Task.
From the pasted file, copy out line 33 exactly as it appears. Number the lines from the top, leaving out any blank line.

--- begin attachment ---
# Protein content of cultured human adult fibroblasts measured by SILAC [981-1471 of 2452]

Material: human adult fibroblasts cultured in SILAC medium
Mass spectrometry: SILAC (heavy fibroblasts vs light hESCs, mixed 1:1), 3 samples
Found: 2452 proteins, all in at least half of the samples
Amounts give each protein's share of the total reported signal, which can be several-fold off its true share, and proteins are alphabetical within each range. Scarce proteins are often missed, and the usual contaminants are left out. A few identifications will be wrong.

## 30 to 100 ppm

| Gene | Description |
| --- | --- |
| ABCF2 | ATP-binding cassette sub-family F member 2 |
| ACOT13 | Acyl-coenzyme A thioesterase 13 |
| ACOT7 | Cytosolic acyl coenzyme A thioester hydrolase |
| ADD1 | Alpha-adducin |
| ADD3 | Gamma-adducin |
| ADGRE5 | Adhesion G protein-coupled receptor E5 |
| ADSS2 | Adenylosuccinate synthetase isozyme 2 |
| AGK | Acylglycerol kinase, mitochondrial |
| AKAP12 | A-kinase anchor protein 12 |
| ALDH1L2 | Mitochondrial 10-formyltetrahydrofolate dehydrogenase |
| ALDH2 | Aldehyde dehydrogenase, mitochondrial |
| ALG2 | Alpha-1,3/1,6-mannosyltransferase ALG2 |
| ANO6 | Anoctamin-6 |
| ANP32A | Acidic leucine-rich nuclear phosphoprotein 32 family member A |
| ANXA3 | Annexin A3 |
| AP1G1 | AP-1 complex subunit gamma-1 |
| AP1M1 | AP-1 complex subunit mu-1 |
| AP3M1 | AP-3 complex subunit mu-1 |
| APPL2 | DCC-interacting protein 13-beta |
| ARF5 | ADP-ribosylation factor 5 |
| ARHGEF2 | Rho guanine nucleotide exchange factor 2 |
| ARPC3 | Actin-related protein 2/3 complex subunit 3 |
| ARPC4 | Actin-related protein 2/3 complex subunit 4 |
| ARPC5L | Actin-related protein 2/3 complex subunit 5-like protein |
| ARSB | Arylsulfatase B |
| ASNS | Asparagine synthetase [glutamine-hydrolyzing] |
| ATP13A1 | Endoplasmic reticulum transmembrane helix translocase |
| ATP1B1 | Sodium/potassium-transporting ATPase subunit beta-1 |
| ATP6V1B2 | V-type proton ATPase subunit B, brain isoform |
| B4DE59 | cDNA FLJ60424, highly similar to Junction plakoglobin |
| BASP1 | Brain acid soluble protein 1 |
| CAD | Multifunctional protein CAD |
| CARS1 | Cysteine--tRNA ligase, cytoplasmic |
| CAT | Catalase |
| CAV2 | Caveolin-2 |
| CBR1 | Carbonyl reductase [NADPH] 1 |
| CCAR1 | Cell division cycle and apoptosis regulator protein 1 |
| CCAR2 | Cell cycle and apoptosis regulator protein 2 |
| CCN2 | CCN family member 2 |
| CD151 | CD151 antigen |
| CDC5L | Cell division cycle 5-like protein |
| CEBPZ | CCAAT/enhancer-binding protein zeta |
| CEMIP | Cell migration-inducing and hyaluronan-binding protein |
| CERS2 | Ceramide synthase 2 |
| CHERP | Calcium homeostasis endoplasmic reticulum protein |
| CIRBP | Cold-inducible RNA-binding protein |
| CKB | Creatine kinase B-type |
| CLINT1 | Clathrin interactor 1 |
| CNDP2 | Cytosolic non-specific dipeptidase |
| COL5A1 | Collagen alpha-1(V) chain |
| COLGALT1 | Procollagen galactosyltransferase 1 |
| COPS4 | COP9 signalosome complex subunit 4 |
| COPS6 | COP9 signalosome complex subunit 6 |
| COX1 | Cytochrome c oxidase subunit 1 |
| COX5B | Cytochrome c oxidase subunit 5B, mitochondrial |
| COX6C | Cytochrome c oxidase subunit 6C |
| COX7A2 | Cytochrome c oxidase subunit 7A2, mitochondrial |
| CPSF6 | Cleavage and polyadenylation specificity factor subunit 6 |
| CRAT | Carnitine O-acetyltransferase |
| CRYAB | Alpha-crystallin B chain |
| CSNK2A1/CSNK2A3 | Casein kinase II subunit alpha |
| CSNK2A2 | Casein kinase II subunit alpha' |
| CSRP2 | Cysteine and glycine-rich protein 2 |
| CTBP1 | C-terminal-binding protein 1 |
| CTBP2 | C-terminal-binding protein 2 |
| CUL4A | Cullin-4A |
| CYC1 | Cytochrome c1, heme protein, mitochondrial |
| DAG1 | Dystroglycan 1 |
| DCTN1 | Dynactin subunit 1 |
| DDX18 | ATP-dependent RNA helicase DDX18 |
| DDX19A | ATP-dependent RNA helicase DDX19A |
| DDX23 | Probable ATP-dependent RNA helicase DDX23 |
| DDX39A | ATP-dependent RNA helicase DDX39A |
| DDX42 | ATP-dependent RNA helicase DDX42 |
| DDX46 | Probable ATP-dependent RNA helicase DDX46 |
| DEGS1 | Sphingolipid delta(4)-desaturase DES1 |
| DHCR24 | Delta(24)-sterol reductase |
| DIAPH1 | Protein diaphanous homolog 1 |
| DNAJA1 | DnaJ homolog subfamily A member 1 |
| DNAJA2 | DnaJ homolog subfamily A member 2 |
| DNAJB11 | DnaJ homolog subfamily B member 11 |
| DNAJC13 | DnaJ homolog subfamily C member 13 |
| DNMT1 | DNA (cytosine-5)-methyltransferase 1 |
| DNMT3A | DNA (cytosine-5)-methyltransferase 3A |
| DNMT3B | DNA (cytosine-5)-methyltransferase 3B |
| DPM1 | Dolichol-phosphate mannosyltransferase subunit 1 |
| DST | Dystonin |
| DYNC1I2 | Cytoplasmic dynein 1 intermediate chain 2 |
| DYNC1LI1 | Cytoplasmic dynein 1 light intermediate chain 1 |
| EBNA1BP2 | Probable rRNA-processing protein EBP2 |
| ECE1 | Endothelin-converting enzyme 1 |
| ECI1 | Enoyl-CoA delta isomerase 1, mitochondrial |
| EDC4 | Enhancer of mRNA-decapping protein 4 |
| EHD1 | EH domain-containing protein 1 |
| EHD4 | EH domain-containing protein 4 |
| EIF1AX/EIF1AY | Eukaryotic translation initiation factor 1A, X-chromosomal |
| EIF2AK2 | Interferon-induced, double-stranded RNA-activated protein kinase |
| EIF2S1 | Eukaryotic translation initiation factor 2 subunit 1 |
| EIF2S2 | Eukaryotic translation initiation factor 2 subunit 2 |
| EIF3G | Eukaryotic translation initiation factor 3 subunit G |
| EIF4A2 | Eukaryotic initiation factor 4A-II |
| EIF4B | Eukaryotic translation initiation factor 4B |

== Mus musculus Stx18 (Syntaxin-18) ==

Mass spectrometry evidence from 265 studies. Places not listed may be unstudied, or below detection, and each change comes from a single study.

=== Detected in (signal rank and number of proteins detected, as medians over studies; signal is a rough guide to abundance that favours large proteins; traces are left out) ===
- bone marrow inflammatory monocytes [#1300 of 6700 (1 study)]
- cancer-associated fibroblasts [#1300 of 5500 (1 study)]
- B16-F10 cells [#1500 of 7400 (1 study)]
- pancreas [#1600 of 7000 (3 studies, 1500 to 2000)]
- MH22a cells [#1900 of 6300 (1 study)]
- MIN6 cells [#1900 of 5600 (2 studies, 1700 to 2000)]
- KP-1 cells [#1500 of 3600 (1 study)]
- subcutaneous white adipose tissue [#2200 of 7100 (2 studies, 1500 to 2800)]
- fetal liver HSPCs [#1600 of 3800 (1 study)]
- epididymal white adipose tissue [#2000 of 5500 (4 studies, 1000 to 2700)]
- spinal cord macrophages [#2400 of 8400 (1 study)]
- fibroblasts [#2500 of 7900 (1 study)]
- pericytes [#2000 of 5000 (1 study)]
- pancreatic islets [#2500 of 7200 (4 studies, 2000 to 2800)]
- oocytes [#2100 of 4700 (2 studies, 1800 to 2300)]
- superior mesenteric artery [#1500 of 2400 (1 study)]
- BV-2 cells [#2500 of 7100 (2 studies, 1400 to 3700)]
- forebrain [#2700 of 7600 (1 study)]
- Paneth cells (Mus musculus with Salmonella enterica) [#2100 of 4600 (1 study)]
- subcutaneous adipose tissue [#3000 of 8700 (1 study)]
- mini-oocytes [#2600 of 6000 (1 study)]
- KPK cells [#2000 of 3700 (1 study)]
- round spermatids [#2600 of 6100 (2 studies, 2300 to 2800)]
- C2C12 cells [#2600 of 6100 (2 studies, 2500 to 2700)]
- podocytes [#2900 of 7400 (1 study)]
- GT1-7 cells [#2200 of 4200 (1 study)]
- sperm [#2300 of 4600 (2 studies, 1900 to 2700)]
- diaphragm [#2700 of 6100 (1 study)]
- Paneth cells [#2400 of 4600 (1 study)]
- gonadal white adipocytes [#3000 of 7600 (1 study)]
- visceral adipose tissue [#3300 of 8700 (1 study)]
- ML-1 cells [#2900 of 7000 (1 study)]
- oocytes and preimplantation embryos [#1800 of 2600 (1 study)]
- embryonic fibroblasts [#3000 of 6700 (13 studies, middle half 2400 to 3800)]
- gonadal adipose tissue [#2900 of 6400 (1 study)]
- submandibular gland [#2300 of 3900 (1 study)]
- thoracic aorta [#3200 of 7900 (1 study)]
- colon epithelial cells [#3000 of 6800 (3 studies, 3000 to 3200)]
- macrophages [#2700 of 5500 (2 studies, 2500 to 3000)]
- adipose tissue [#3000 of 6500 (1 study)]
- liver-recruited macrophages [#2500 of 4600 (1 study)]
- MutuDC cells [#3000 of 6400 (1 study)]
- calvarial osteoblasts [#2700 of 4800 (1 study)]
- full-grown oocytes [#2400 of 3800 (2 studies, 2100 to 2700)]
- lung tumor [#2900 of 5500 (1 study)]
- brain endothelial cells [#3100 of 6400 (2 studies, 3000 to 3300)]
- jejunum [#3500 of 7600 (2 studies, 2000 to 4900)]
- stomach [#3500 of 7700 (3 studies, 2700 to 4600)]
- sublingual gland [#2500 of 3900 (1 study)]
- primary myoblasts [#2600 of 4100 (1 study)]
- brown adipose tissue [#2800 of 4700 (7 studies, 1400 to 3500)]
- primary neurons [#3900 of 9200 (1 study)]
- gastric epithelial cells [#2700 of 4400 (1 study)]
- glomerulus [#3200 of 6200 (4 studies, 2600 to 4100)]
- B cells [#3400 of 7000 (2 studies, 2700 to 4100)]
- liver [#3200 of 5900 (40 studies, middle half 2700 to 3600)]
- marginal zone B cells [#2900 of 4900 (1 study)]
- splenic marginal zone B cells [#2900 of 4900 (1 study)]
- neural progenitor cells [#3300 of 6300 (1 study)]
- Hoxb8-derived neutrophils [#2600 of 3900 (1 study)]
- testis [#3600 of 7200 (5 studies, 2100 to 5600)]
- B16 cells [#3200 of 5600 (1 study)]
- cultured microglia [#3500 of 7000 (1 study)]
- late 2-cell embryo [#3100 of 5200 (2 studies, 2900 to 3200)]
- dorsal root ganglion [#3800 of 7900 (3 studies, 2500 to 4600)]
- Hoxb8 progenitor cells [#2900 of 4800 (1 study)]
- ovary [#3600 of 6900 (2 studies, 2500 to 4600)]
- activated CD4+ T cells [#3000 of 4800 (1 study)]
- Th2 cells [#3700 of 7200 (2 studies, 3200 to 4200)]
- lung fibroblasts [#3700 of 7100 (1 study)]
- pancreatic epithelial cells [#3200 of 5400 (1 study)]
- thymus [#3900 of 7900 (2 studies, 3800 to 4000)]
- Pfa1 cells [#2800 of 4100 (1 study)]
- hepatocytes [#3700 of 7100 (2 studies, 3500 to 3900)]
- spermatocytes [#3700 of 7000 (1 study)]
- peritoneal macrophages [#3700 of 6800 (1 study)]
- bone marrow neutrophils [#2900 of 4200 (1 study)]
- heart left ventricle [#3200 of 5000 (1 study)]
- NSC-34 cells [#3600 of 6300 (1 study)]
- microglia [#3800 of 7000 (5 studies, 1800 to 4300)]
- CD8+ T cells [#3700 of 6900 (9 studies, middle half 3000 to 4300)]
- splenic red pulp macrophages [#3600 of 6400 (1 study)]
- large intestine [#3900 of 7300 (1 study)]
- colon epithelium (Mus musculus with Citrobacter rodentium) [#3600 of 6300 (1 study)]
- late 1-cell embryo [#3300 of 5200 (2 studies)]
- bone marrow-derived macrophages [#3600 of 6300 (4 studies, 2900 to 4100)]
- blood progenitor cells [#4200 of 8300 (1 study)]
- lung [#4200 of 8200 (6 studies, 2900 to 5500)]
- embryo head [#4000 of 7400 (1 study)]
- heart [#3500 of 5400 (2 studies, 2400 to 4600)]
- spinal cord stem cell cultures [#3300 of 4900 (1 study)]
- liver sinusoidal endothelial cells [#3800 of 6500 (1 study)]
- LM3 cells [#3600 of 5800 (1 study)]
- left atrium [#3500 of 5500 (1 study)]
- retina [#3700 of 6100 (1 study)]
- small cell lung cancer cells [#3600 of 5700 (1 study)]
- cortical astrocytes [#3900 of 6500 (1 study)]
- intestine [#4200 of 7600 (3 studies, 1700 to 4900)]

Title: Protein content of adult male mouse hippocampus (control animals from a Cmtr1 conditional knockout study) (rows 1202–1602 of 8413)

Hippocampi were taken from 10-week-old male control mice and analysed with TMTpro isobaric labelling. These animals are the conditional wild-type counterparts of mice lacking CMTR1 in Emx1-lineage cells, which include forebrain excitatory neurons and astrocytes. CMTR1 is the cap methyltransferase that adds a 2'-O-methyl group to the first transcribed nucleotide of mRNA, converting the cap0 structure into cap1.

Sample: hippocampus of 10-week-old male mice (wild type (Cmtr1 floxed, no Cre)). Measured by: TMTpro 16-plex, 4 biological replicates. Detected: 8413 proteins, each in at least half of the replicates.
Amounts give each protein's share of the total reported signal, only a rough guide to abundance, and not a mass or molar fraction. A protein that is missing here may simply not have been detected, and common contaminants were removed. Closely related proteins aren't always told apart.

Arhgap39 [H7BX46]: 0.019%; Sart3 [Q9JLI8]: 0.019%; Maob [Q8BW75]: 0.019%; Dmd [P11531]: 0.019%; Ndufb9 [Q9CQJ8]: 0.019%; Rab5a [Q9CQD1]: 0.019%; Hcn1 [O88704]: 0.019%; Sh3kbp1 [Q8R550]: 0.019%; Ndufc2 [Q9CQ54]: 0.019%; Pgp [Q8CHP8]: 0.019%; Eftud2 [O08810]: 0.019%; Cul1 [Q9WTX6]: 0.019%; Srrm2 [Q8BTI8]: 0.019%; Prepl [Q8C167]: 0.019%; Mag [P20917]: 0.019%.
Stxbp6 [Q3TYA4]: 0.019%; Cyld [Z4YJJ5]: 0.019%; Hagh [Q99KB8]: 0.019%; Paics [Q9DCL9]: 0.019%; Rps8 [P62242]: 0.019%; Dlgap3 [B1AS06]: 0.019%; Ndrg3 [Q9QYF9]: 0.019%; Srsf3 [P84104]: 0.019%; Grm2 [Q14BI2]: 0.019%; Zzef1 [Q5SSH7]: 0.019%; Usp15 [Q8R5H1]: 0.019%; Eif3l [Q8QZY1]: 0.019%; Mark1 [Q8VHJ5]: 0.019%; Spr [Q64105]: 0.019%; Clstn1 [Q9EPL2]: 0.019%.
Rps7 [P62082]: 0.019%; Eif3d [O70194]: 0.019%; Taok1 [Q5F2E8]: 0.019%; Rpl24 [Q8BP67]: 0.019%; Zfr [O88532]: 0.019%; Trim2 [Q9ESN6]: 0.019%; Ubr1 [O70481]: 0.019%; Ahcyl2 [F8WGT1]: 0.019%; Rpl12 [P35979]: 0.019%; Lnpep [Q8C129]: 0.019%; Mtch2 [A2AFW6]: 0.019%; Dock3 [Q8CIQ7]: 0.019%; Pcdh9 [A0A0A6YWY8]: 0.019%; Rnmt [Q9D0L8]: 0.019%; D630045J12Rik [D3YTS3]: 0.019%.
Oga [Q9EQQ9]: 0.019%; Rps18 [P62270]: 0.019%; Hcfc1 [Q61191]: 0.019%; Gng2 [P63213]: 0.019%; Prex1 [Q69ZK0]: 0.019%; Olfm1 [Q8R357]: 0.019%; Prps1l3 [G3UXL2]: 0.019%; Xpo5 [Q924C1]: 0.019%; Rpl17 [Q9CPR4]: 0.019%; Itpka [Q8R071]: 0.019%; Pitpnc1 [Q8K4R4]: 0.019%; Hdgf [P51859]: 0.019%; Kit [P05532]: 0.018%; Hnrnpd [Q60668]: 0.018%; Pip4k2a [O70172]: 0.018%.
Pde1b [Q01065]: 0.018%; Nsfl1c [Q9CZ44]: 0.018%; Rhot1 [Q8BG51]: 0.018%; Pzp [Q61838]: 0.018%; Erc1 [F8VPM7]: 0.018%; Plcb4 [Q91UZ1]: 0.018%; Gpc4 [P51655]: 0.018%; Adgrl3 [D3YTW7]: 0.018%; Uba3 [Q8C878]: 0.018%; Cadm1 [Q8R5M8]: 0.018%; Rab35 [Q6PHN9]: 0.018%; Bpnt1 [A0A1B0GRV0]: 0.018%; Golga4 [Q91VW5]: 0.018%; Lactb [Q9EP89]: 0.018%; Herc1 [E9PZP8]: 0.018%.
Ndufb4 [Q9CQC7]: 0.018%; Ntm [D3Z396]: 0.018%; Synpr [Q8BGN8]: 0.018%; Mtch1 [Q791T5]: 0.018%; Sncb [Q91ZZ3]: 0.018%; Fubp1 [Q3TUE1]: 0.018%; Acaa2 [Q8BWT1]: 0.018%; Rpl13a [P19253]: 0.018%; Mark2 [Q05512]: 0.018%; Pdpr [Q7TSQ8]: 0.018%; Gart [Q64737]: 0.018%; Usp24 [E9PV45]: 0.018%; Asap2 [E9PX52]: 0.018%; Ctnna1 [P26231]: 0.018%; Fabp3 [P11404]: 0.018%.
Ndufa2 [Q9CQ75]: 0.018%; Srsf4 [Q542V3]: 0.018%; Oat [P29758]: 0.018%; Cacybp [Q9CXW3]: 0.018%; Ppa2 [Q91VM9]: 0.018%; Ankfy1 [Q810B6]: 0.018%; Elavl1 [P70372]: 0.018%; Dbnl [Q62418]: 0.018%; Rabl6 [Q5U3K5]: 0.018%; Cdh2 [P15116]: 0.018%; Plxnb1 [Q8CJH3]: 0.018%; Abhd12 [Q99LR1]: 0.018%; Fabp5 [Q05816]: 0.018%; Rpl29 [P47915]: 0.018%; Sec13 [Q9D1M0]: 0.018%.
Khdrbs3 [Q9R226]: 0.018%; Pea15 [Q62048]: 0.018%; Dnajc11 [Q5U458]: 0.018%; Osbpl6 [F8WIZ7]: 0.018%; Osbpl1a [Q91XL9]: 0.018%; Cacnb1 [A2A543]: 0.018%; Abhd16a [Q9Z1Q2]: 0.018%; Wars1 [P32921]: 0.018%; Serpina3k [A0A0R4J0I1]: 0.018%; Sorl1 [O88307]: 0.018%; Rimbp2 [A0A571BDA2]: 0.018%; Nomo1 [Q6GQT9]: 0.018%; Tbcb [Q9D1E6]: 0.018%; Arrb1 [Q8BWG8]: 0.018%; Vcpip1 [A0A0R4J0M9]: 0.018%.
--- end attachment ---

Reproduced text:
| ARSB | Arylsulfatase B |